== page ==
In Flanders Fields
I created 75 of these poppy prints, to mark the 75th anniversary of the end of WWII. Each poppy is a 14 colour serigraph/silkscreen on onionskin paper which is about 4 inches/life size. The onion skin paper is notepaper from the war that was used with carbon paper in a typewriter to send duplicate messages. I pulled the squeegee over 1050 times to create this piece. Yes, my arms and hands were tired.
I am selling them unframed for 75.00 with 75% of the proceeds going to Veterans Affairs. I am grateful to all men and woman that fought in the wars. @canadaremembers
Note: the fragile onion skin paper will not behave like a regular art paper and may wrinkle and unwrinkle as humidity changes. I have mounted them in a such a way that the paper can expand and contract accordingly.
Time marches toward the confluences of harmony and conflict. It is inevitable in nature and community that conflict will occur. It would be unnatural for life on this planet to exist without conflict. There is beauty in the brutality of the lioness taking down the zebra during a kill. If all the thousands of seeds in pinecones were to survive to adulthood, there would not be enough solid ground left for other life. All things in life march toward the final conflux of death.
The images in shades of black and white represent the loss of innocence each person suffers through aging. As each individual learns more about the world around them, it becomes more difficult to filter information in order to make decisions that satisfy their moral needs. Adults try to find a balance that will match their understanding with their feelings on what is best to do. There is a difference between fair and equal that causes conflict within each individual, as issues are not clearly solved in terms of black and white.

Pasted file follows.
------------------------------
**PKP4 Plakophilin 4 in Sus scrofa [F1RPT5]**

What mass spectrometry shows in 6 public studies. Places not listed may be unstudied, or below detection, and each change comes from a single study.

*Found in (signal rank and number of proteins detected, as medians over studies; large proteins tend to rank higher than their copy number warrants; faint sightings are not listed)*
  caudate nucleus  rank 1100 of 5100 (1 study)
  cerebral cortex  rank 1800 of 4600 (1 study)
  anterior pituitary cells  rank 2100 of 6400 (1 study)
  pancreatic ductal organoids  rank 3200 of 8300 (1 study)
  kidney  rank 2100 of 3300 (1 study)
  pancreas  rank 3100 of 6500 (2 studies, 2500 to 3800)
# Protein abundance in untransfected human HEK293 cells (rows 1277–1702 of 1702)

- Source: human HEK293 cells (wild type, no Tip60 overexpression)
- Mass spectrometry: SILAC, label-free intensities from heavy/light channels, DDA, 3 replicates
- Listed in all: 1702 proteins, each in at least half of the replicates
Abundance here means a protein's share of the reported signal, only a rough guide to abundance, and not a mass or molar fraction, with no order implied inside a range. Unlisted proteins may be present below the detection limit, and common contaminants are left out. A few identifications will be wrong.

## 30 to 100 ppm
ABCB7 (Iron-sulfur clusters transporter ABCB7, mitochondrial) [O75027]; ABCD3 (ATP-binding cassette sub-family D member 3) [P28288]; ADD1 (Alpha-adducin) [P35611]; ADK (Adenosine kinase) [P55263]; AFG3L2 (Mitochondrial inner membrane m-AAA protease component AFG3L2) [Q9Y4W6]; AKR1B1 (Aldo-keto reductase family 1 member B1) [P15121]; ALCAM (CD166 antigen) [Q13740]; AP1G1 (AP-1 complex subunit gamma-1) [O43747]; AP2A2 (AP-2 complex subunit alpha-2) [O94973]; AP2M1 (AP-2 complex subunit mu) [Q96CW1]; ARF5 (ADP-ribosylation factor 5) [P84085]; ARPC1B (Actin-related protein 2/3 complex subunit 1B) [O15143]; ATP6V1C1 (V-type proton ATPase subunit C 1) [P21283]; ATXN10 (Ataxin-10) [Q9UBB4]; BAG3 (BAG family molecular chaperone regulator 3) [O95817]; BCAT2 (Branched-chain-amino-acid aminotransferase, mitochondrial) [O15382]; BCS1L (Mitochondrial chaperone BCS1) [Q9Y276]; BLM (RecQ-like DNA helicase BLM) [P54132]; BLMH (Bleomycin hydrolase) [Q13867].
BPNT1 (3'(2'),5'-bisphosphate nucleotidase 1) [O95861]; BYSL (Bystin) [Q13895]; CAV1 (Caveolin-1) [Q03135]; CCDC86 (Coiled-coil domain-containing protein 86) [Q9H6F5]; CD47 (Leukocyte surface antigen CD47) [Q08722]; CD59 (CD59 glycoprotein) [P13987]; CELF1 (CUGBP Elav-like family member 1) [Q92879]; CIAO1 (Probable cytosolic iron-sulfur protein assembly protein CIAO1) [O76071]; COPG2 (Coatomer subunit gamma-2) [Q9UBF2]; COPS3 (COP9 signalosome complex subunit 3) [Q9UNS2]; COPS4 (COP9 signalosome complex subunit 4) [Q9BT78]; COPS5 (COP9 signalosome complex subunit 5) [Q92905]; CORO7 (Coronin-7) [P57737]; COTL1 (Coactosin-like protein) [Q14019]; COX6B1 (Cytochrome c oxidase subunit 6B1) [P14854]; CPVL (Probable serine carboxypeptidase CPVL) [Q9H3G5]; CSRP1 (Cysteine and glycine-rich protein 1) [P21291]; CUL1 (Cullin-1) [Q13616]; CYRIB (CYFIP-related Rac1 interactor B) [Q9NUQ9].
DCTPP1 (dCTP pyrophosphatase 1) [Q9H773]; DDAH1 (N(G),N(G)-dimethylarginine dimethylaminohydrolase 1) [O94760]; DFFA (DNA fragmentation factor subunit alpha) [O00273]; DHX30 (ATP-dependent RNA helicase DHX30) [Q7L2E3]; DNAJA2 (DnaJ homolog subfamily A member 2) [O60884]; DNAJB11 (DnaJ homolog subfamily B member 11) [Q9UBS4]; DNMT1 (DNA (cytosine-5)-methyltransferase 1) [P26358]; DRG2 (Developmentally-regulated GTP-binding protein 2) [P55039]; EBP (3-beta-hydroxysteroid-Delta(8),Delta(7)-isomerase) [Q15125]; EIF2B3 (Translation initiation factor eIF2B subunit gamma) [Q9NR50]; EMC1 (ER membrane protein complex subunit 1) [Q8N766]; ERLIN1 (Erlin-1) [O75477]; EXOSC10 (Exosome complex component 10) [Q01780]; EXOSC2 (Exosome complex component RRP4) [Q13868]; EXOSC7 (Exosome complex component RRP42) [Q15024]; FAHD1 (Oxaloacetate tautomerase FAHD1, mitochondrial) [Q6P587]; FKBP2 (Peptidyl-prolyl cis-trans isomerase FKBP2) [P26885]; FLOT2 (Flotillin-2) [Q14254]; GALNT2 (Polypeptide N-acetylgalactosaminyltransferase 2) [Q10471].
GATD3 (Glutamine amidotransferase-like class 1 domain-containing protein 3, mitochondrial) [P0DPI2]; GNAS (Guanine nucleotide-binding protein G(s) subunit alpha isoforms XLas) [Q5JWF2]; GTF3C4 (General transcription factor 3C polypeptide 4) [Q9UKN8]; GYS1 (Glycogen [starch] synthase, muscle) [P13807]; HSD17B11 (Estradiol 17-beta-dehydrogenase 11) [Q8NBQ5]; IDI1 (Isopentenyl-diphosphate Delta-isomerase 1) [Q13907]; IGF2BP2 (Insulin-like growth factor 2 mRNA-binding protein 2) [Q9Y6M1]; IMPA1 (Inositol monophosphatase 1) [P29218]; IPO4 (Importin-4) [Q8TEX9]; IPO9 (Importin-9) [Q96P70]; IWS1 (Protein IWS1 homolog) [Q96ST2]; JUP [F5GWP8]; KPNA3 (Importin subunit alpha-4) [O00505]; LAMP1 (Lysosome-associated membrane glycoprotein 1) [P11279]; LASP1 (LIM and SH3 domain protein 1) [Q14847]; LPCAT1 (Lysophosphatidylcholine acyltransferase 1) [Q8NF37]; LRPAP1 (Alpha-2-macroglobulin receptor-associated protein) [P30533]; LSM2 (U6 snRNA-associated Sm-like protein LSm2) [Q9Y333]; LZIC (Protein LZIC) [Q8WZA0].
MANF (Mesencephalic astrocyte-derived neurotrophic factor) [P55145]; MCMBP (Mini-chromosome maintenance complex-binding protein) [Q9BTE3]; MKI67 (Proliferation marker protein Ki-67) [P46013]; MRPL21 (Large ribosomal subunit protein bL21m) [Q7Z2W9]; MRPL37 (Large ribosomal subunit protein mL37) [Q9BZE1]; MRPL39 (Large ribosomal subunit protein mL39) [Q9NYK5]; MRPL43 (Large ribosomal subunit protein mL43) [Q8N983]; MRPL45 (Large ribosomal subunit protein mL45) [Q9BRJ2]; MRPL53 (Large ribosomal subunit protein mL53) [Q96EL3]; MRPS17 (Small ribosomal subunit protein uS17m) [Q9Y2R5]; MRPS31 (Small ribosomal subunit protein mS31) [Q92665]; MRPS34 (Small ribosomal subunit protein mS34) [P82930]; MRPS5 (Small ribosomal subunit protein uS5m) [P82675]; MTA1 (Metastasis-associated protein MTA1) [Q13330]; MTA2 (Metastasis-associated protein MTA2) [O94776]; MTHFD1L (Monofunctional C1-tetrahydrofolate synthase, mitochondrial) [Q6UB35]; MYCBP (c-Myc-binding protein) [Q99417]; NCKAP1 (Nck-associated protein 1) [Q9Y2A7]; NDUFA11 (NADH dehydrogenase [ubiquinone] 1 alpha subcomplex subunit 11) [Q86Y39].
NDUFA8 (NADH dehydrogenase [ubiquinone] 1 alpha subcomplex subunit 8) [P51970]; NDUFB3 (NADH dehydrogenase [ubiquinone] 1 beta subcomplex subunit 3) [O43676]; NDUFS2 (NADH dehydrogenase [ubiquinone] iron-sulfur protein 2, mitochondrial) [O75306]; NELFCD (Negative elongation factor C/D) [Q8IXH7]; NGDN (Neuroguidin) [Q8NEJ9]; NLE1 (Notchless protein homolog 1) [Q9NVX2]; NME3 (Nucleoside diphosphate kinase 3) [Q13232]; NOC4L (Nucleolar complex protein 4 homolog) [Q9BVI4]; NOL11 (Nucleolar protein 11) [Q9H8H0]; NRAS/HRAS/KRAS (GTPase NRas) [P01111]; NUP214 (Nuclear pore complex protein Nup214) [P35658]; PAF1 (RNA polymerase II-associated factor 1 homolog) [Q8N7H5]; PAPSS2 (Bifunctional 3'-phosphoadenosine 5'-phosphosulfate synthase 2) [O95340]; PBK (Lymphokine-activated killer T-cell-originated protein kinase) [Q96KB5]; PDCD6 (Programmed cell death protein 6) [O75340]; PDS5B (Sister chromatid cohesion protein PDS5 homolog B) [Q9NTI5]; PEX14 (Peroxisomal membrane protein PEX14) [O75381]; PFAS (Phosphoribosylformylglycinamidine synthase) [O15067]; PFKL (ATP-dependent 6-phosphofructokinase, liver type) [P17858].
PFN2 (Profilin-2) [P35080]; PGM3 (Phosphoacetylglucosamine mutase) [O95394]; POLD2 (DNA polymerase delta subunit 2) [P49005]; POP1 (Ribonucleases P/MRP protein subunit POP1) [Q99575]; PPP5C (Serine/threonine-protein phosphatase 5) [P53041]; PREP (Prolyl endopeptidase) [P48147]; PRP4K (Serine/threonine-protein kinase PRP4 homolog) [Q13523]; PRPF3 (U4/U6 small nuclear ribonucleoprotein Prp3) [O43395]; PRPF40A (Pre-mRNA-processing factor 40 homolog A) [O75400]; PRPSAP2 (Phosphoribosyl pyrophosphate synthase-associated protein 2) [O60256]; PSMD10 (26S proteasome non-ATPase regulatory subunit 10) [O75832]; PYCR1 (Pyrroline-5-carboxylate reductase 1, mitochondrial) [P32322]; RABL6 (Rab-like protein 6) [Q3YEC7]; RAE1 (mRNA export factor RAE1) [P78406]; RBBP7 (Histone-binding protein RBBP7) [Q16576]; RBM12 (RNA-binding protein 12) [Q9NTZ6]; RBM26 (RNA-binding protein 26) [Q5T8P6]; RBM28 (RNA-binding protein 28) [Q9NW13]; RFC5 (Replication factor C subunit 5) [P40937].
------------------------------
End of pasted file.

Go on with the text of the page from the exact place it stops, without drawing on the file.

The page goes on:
The color within the work finds the harmony within the conflict. The plant life struggles with the presence of the soldier’s boots, and pushing through is a beauty found by realizing that existence means dealing with conflict. People throughout history have had to deal with issues larger than their understanding. Each individual searches for the harmony within the conflict when there is a change of attitude toward the situation. Humans remember the colorful moments in their lives, while the everyday blends into shades of black and white.
Monique has exhibited printmaking, paintings, sculptures, installations and book works in more than 225 significant solo, invited and juried group exhibitions in 10 countries. Her works are held in more than 44 public and private collections in 10 different countries. Her printmaking works push the boundaries of standard printmaking with enormous-scale printmaking, installation-based printmaking and three-dimensional printmaking.
Monique finds that her work develops well when she is away from her regular routine in her own studio, so she often accepts invitations or seeks out positions as an artist-in-residence in other locations. She was Artist-in-Residence for Disneyland Paris, Paris, France (2013), the Shakespeare on the Saskatchewan Festival (2013), the Saskatchewan Children’s Festival (2012), Bytown Museum, Ottawa, Canada (2010), Spalding, United Kingdom (2008), Nice, France (2006), Vallauris, France (2006), Mount Vernon, USA (2004), Wynyard, Tasmania, Australia (2003) and Coaticook, QC, Canada (2001).